Euro area: Weak growth not enough to lift inflation
While Euro-area GDP continues to grow, the pace of growth is not enough to lift inflation to the ECB’s target. The ECB increasingly realizes this and prepares to launch new easing measures in September.
- GDP growth slowed to 0.2% q/q as expected, with annual growth in track towards around 1% in 2019 as a whole
- Core inflation disappoints again
- Details still point to some upside trend in inflation
- The ECB will ease policy in September
The preliminary flash estimate showed Euro-area GDP expanding by 0.2% q/q in the second quarter of the year, down from 0.4% in Q1 but in line with expectations.Growth in Q1 was clearly a positive surprise, and taken together, the GDP data from the first half of the year still point to an economy clearly in a phase of expansion, even if the pace is rather slow.
If growth continued at the 0.2% pace in the second half of the year, roughly in line with the recent composite output PMI, GDP would grow by a bit more than 1% in 2019 as a whole, which is not a disaster but not really enough to bring inflation back to the ECB’s target.
No details on the drivers of growth were provided at this point, while the data from France and Spain give a bit of a mixed picture. GDP growth slowed from 0.3% q/q to 0.2% in France and from 0.7% to 0.5% in Spain. No estimate was provided for Germany at this point.
While the GDP numbers were in line with expectations, core inflation surprised to the downside once more.Inflation excluding energy, food, alcohol and tobacco fell from 1.1% y/y to 0.9%, still failing to show any meaningful uptrend. The unemployment rate still edged lower to 7.5% in June, but the slowdown in growth will probably mean also the unemployment rate is close to bottoming.
Given the absence of an uptrend in core inflation, weak GDP growth and the growth risks firmly pointing to the downside,the ECB looks likely to announce an entire package of stimulus measures at the September meeting.We expectsuch a package to include a 10bp cut in the deposit rate, restarting net asset purchases with a pace of EUR 30bn a month and strengthened forward guidance.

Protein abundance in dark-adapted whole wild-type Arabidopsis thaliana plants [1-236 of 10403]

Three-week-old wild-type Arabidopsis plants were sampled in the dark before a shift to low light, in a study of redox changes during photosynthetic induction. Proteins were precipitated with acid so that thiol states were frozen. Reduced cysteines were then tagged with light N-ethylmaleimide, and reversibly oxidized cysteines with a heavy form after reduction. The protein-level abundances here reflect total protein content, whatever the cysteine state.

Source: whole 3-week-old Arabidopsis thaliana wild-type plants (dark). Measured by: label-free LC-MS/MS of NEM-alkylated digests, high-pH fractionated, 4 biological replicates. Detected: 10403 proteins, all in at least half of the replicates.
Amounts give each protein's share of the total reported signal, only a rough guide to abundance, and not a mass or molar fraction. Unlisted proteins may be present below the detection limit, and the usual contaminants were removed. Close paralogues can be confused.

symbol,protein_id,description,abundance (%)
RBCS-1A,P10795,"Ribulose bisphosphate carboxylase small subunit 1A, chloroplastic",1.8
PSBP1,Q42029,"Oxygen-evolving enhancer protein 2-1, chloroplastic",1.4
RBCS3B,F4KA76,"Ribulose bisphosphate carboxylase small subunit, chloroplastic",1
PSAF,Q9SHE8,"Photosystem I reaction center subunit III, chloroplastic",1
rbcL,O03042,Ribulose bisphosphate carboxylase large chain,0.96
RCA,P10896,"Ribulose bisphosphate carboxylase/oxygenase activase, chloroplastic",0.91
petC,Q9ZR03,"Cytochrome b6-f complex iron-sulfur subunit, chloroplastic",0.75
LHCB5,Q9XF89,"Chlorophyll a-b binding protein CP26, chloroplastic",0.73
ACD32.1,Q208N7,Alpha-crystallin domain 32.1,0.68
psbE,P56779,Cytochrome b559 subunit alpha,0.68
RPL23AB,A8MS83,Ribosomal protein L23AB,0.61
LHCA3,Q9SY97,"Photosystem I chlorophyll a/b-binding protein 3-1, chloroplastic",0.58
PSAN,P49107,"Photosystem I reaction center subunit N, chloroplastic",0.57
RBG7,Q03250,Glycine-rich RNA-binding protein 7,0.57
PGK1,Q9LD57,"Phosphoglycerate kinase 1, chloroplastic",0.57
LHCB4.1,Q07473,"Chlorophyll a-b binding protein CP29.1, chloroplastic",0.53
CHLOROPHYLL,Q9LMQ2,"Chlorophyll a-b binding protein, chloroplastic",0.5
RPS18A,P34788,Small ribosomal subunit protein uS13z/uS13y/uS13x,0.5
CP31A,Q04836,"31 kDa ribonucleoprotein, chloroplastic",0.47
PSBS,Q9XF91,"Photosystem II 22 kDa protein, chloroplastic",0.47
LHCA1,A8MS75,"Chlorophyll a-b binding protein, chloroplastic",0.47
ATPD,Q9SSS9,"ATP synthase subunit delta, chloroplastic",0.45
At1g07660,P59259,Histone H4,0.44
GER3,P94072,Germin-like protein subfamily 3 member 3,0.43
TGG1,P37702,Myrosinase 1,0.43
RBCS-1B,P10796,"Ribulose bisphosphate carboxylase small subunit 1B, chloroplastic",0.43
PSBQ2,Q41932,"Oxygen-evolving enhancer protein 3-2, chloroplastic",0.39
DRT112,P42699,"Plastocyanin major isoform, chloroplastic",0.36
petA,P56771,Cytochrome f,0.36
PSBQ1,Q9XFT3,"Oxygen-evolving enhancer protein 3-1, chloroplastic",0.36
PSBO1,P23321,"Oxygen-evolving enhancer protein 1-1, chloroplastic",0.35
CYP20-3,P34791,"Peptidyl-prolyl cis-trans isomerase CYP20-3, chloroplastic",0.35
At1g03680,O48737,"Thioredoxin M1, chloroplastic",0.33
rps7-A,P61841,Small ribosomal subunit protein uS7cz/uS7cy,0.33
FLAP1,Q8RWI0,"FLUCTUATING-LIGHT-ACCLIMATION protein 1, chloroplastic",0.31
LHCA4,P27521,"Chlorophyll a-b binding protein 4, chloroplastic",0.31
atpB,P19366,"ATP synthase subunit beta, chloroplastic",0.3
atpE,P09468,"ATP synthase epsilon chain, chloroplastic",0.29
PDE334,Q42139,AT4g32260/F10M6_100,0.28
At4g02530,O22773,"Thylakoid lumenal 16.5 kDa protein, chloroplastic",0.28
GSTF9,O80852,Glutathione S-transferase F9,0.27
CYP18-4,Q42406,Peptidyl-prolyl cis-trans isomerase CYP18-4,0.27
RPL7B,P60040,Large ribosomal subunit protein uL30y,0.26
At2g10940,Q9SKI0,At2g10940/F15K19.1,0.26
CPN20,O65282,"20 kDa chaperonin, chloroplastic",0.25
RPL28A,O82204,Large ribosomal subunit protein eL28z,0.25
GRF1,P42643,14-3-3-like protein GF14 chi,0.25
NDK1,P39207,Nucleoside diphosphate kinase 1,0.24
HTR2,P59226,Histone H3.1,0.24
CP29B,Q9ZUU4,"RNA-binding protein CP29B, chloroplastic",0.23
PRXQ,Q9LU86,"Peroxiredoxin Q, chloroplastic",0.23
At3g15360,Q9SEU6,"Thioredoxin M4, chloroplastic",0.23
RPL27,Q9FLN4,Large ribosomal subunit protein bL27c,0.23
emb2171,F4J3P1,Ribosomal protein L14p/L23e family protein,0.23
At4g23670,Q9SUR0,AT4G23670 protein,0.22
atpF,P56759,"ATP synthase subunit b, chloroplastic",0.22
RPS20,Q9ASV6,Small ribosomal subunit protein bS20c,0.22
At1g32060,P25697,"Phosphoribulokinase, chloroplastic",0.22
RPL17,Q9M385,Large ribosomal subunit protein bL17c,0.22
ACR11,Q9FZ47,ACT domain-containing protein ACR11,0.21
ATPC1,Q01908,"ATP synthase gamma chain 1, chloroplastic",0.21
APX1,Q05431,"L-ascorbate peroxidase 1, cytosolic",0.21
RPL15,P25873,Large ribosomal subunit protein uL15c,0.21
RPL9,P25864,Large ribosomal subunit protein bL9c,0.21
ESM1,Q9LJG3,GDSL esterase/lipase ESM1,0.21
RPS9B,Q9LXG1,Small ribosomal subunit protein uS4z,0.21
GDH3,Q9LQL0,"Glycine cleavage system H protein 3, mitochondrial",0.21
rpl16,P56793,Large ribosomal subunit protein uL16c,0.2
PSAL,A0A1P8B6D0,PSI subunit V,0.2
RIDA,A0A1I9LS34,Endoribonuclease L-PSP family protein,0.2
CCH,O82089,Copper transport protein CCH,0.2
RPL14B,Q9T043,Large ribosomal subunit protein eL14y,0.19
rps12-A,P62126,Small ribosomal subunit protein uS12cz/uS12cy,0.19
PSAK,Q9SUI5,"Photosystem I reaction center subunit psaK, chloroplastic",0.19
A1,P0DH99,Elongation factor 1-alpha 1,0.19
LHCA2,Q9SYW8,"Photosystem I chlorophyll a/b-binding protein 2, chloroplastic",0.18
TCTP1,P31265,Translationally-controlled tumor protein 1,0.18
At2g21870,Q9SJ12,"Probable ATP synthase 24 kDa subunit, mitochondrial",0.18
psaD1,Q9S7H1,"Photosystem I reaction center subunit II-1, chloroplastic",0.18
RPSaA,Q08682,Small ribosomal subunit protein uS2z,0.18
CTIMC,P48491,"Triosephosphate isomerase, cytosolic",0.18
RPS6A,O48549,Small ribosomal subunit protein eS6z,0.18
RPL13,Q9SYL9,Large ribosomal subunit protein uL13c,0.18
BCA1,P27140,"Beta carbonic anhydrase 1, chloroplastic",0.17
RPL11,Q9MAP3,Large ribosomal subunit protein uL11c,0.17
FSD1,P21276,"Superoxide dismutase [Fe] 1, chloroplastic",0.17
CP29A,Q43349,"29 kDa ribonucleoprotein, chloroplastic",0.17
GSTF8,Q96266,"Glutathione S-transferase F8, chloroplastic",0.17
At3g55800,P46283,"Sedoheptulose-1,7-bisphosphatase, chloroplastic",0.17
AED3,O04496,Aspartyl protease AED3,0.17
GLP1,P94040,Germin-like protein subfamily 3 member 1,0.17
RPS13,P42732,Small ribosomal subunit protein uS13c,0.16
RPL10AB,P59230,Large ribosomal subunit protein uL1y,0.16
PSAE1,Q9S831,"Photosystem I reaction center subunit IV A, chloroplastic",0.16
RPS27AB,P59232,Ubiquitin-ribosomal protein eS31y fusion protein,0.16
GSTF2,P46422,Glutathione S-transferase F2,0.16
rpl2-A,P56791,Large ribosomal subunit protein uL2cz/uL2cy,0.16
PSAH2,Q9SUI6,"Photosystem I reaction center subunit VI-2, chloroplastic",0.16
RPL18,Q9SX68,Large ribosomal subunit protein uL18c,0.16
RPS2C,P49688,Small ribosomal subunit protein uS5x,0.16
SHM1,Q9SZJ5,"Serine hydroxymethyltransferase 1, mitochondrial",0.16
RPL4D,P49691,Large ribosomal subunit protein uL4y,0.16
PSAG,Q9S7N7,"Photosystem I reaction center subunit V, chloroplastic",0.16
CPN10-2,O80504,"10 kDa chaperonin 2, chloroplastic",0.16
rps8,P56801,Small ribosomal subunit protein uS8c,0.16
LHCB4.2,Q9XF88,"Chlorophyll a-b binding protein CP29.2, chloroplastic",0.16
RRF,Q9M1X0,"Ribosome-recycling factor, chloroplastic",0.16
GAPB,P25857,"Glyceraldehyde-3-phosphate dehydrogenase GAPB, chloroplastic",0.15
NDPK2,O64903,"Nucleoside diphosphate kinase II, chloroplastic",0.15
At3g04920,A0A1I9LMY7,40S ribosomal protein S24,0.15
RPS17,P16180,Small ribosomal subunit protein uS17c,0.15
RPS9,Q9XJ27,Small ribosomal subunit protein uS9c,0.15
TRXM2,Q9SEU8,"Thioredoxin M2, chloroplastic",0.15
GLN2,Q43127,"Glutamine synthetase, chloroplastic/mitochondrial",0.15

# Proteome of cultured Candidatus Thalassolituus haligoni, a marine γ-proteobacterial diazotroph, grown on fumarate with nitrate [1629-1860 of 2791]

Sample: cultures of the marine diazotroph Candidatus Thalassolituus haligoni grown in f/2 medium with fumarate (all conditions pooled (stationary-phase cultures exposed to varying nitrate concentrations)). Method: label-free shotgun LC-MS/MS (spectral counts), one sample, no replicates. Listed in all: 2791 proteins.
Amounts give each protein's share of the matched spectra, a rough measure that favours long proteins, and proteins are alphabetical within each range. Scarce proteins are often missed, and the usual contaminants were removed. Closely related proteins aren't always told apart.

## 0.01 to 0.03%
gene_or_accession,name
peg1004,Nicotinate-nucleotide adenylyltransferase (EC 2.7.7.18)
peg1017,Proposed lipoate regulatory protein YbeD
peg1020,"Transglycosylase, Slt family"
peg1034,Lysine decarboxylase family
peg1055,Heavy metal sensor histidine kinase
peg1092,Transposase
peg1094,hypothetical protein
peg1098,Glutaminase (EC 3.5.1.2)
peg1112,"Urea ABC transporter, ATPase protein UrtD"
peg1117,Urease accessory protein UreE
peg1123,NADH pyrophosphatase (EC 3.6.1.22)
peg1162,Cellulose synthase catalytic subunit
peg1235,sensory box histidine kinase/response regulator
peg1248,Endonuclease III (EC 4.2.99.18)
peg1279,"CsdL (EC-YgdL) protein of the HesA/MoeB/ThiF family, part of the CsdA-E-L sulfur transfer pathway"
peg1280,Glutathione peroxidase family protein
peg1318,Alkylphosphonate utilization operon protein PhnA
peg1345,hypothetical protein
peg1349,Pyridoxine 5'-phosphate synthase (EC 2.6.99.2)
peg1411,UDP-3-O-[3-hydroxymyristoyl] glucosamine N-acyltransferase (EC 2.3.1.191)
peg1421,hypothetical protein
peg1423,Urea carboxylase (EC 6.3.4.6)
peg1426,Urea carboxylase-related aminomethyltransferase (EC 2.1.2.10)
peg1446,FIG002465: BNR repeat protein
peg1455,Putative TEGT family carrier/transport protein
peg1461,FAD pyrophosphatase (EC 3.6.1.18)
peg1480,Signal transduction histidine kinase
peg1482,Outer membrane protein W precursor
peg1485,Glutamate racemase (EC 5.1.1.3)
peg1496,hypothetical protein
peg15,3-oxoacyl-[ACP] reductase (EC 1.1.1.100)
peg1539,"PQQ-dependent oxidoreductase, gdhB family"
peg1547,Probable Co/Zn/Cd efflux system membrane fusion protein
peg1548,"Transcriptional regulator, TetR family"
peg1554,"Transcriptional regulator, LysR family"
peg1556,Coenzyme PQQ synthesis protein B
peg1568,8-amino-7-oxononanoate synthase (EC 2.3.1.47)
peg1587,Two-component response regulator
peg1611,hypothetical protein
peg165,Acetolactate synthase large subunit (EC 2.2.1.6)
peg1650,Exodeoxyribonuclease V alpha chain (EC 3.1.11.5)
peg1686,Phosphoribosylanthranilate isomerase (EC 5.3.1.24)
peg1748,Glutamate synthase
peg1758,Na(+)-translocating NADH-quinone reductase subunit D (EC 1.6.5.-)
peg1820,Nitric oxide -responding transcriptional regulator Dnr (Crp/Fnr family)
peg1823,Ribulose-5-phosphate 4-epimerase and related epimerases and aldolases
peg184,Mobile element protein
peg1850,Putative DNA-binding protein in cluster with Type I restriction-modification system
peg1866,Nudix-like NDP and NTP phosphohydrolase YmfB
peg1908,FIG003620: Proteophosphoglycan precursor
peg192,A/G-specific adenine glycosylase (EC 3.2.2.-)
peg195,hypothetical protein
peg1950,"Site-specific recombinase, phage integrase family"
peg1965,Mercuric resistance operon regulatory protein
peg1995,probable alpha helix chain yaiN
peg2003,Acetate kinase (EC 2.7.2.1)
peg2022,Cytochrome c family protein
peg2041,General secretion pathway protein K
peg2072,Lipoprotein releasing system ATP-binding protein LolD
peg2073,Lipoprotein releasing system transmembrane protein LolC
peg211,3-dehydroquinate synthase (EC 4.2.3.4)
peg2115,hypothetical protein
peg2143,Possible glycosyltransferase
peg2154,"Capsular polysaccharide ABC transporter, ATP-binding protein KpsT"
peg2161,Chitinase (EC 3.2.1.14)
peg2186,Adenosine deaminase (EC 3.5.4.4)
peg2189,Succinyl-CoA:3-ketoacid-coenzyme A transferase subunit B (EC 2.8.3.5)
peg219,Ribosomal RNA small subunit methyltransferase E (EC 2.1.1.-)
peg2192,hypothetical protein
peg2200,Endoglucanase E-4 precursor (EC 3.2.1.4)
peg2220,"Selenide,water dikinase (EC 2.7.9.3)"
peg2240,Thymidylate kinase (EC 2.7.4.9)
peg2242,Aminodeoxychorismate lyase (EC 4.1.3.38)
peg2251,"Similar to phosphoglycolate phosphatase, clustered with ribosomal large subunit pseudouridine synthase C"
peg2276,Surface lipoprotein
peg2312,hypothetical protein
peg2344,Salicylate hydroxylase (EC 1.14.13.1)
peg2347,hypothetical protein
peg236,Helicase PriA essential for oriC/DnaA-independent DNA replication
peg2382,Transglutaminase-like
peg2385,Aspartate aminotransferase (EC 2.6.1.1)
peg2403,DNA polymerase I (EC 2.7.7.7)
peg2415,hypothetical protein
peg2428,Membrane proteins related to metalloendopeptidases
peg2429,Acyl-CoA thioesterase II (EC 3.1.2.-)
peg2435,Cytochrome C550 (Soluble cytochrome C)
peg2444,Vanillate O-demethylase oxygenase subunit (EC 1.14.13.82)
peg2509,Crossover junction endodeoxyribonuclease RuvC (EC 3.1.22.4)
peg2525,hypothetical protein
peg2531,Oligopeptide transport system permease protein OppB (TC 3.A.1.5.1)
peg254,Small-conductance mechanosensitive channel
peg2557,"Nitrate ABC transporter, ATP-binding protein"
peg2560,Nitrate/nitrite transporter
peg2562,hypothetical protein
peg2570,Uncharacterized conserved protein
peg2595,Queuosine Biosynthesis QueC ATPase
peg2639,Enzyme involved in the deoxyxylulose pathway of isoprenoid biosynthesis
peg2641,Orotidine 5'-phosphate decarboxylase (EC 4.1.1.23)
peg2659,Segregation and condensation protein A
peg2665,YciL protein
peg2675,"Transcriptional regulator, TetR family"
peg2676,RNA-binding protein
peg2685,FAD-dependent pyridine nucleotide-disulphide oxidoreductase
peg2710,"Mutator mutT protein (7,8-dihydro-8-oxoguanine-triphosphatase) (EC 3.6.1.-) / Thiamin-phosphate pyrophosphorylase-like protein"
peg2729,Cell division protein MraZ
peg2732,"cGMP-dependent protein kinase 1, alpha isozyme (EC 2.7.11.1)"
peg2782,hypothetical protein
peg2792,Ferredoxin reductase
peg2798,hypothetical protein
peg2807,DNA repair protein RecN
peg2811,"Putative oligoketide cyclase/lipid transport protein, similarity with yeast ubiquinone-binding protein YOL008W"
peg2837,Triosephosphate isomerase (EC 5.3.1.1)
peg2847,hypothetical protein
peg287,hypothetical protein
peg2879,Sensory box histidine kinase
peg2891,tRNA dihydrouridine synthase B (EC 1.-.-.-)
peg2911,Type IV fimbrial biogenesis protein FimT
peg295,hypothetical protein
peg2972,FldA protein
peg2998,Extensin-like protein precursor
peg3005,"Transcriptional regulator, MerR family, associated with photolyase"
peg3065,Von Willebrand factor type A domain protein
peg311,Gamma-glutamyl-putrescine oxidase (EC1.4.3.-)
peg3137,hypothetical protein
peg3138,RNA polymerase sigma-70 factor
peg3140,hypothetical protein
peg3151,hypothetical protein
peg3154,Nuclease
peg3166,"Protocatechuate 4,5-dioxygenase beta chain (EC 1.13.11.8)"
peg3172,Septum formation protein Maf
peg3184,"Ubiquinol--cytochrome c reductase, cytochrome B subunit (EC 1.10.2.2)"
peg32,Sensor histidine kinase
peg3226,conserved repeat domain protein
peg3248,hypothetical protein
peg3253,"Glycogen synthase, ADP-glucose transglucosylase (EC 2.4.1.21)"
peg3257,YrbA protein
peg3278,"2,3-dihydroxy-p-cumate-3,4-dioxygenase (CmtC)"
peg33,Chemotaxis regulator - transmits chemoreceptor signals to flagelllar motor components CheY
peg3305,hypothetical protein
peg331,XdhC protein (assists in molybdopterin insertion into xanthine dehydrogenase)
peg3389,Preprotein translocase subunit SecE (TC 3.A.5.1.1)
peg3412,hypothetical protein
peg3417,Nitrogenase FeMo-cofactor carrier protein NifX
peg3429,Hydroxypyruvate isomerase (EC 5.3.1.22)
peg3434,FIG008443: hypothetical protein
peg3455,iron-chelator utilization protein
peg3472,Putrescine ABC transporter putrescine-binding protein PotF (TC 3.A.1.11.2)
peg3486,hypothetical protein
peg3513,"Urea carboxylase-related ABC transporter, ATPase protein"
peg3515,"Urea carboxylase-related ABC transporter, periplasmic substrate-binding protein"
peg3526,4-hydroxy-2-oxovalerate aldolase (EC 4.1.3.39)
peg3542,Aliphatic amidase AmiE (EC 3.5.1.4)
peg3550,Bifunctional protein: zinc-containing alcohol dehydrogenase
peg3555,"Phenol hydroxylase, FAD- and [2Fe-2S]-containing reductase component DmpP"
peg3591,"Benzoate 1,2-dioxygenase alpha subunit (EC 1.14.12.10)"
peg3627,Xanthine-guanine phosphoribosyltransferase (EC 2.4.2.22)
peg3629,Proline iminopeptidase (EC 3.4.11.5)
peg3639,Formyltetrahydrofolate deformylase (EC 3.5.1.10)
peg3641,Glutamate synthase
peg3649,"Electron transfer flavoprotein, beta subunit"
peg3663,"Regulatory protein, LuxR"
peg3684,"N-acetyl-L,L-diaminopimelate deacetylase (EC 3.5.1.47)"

GDP growth back to around the levels implied by the PMI
Investments pick up in France
The slowdown in growth in France and Spain hides some positive aspects. More specifically, gross fixed capital formation accelerated sharply in France, while headline growth only decelerated because of the negative contribution from inventories. Export growth remained sluggish in France but rebounded in Spain.Investment, in turn, was weak in Spain.
Germany will provide the first estimate of its Q2 GDP only in around two weeks. Italian numbers will be released later today.
Euro-area inflation disappointed… again
Core inflation came in at 0.9% y/y in July, below consensus expectations at 1.0% y/y and down from 1.1% y/y (flash estimate was 1.2%) in June.
Headline inflation fell to 1.1% y/y in July, in line with expectations, but down from 1.3% y/y in June.
The flash estimate only comes with few details. Inflation for non-energy industrial goods (NEIG) remained low and services inflation dropped quite a lot, part of which is likely to be due to German package holiday prices.
Looking ahead, we expect core inflation to rise only gradually.Momentum has been fairly strong in recent months, but with Easter effects clouding the informational content of the Mar, Apr and May readings, it is still too early to look call an uptrend.
Slow rise in inflation still in the cards
Germany surprised among the big countries
France was closest to the ECB’s 2%-target this month with 1.3% y/y, followed by German inflation of 1.1% that took a hit from weaker package holiday prices again. Spanish (0.7%) and Italian (0.4%) inflation, in particular, remains worryingly low, likely also due to negative contributions from energy prices.
Headline inflation set to fall further before rebounding
HICP headline inflation estimates surprised with 1.1% y/y to the downside in Germany this month. The drop compared to last month’s reading, which was later revised from 1.3% to 1.5%, relates mainly to weaker services price inflation of 1.5% y/y compared to 1.9% y/y a month ago. Close to 0.2 pp of the decline in headline inflation can be attributed to lower package holiday prices (-0.1% y/y vs 6.0% y/y last month).
French headline HICP inflation estimates surprised consensus (1.2%) with 1.3% y/y to the upside. Compared to last month inflation slowed down marginally from 1.4% y/y in June. Like in Germany, the decline can be attributed to slower services price inflation of 1.1% y/y (vs. 1.2% in June). Also, lower energy price inflation contributed to the decline.
HICP headline Inflation in Italy slowed down for the third month in a row to 0.4% y/y surprising consensus to the downside and being 0.4 pp below the June reading. However, mostly energy prices contributed negatively to Italian headline inflation. CPI inflation excluding energy and food was up 0.1 pp compared to June, which likely implies that Italian data did not contribute to the lower Euro-area-wide core inflation.
The Spanish reading of inflation estimate in July was with an HICP of 0.7% y/y broadly in line with consensus. It accounts for a minor acceleration compared to June’s 0.6%. Notable about the Spanish July reading is also the upward trending monthly CPI inflation rate for July over the years since 2015.